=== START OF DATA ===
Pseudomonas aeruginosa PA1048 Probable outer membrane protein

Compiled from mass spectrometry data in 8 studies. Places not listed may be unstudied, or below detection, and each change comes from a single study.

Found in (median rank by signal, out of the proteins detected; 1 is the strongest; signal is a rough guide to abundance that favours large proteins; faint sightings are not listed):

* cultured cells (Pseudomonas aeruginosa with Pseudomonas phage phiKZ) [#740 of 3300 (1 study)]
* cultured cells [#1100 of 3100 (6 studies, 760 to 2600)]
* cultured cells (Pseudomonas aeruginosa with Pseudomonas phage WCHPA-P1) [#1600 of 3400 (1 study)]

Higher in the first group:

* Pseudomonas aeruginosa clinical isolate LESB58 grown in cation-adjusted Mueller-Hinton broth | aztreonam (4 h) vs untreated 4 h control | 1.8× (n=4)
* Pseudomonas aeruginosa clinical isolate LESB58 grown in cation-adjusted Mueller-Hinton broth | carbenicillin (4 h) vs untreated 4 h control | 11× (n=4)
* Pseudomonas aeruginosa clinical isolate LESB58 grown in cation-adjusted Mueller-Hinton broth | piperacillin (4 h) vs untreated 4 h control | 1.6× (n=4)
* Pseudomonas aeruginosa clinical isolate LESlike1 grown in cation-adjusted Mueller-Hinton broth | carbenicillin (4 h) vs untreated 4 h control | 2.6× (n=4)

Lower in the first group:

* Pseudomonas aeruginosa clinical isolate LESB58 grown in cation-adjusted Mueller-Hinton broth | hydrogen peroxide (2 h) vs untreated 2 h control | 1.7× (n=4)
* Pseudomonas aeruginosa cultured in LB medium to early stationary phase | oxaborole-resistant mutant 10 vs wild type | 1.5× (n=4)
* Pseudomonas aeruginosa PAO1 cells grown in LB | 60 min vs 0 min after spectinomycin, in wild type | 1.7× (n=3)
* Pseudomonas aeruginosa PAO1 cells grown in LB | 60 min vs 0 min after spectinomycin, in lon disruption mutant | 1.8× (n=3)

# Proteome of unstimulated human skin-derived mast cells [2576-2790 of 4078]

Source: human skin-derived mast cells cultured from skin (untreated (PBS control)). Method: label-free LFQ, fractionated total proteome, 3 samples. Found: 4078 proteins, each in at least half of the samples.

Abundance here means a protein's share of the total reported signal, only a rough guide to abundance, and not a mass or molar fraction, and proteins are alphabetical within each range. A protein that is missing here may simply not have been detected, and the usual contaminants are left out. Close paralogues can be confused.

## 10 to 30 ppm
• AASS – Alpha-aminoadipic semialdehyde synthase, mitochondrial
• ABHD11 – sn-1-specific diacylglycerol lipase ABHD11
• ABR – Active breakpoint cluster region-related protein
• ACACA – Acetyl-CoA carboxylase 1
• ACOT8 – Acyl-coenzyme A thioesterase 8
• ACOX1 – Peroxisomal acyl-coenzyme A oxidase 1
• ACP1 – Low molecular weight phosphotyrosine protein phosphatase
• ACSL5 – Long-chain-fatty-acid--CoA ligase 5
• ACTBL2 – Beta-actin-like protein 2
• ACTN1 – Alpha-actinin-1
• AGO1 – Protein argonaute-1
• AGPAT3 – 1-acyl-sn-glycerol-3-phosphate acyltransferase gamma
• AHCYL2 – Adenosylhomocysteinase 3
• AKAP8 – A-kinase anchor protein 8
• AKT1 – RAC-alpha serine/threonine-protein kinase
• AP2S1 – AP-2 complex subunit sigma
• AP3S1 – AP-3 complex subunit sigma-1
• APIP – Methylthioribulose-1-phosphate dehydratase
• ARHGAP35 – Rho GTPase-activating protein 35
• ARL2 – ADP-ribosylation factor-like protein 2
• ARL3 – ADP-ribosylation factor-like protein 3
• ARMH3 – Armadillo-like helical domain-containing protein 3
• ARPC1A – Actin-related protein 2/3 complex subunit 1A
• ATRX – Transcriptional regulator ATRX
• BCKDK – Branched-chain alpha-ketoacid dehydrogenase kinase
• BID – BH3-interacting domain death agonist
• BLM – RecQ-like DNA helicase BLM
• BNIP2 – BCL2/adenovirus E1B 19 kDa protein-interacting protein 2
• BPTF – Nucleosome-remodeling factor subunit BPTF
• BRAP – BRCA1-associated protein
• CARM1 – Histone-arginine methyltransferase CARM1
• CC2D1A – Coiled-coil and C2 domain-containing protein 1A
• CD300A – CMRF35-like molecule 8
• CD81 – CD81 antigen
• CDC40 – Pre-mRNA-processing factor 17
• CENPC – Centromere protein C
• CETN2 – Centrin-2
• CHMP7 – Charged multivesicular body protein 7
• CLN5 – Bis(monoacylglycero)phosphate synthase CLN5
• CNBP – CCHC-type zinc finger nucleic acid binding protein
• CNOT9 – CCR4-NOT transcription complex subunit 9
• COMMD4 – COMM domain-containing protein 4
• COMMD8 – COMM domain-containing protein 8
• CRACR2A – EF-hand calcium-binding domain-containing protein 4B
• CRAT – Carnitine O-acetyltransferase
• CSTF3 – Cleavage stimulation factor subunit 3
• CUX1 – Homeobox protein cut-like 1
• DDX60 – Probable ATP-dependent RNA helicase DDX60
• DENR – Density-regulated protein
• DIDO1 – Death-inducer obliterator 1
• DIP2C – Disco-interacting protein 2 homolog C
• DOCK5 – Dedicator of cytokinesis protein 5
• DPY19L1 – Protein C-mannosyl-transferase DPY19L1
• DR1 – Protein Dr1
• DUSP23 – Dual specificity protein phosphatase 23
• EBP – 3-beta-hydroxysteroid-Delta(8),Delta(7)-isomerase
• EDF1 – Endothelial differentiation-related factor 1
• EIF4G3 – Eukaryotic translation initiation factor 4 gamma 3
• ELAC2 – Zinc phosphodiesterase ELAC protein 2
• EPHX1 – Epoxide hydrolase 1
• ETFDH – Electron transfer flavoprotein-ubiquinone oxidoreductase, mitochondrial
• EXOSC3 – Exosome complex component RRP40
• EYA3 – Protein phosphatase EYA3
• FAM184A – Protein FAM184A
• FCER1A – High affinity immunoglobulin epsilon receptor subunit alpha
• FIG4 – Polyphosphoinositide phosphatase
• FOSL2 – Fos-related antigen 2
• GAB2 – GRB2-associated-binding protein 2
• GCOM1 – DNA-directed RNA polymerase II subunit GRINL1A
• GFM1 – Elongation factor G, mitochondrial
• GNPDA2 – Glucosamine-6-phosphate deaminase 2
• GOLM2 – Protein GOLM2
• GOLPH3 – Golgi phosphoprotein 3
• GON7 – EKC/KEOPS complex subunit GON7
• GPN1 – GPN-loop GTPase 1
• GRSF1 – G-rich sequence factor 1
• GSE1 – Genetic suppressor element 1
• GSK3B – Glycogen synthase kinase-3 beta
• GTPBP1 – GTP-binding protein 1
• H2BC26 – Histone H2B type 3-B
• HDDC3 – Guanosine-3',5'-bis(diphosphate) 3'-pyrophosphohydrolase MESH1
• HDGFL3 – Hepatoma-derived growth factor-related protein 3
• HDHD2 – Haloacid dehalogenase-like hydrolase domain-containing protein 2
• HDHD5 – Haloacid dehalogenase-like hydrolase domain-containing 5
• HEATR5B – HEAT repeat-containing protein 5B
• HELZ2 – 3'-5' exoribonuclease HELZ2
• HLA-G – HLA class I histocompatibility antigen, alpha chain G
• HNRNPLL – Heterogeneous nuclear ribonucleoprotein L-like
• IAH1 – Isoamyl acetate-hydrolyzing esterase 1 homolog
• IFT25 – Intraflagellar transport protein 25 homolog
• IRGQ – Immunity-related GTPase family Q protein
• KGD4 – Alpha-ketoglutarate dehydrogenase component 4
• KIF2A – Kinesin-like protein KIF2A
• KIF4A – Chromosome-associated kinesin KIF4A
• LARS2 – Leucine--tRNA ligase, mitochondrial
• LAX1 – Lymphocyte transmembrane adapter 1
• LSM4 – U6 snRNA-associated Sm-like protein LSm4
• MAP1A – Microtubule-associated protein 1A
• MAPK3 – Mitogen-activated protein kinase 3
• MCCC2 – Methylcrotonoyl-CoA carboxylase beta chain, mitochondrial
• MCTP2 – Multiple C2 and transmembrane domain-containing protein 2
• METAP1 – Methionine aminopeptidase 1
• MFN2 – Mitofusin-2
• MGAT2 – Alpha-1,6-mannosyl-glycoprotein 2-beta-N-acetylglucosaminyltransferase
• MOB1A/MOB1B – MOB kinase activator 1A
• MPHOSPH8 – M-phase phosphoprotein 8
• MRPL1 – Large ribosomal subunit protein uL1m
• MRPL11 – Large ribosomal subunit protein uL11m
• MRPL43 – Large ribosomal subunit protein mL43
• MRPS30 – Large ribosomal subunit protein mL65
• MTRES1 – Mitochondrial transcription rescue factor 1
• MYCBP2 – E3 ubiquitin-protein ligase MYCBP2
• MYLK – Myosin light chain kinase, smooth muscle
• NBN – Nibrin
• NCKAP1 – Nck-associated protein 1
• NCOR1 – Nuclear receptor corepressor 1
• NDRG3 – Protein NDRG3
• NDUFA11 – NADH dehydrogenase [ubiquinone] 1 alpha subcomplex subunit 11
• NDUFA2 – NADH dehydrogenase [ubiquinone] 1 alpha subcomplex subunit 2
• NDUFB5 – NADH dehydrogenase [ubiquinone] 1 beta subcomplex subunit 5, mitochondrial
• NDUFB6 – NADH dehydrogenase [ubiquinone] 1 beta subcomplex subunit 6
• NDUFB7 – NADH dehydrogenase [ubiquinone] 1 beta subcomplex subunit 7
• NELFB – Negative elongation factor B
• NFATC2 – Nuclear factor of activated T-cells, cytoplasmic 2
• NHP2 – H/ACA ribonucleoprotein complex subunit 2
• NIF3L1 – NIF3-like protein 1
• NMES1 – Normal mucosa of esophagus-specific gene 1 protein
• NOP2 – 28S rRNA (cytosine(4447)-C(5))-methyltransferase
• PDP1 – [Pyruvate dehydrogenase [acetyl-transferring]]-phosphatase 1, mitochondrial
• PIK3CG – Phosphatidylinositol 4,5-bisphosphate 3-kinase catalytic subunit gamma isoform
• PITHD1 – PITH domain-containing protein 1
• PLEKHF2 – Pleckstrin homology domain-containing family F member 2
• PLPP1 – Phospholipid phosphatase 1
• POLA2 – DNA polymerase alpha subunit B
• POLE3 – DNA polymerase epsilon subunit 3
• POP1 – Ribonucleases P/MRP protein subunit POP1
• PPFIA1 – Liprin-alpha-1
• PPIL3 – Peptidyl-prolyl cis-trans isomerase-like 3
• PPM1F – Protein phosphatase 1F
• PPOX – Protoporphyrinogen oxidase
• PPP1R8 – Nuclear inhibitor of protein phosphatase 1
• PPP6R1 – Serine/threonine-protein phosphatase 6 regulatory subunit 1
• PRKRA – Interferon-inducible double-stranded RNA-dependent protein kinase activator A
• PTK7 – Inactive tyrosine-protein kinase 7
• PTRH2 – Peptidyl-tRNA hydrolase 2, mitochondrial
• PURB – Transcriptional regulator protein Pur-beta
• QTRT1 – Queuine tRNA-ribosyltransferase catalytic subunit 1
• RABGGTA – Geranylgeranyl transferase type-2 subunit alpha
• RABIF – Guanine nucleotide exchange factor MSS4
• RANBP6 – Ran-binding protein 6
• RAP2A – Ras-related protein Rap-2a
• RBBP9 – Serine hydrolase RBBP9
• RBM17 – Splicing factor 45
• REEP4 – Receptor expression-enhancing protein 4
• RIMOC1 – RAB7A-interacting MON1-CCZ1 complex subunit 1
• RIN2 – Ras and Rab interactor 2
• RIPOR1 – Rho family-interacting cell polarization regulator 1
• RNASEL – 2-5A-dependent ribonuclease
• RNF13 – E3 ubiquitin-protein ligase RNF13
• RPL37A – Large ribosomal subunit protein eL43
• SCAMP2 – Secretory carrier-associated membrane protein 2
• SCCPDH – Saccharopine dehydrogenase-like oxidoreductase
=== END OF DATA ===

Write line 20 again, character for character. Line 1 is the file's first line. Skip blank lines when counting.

## 10 to 30 ppm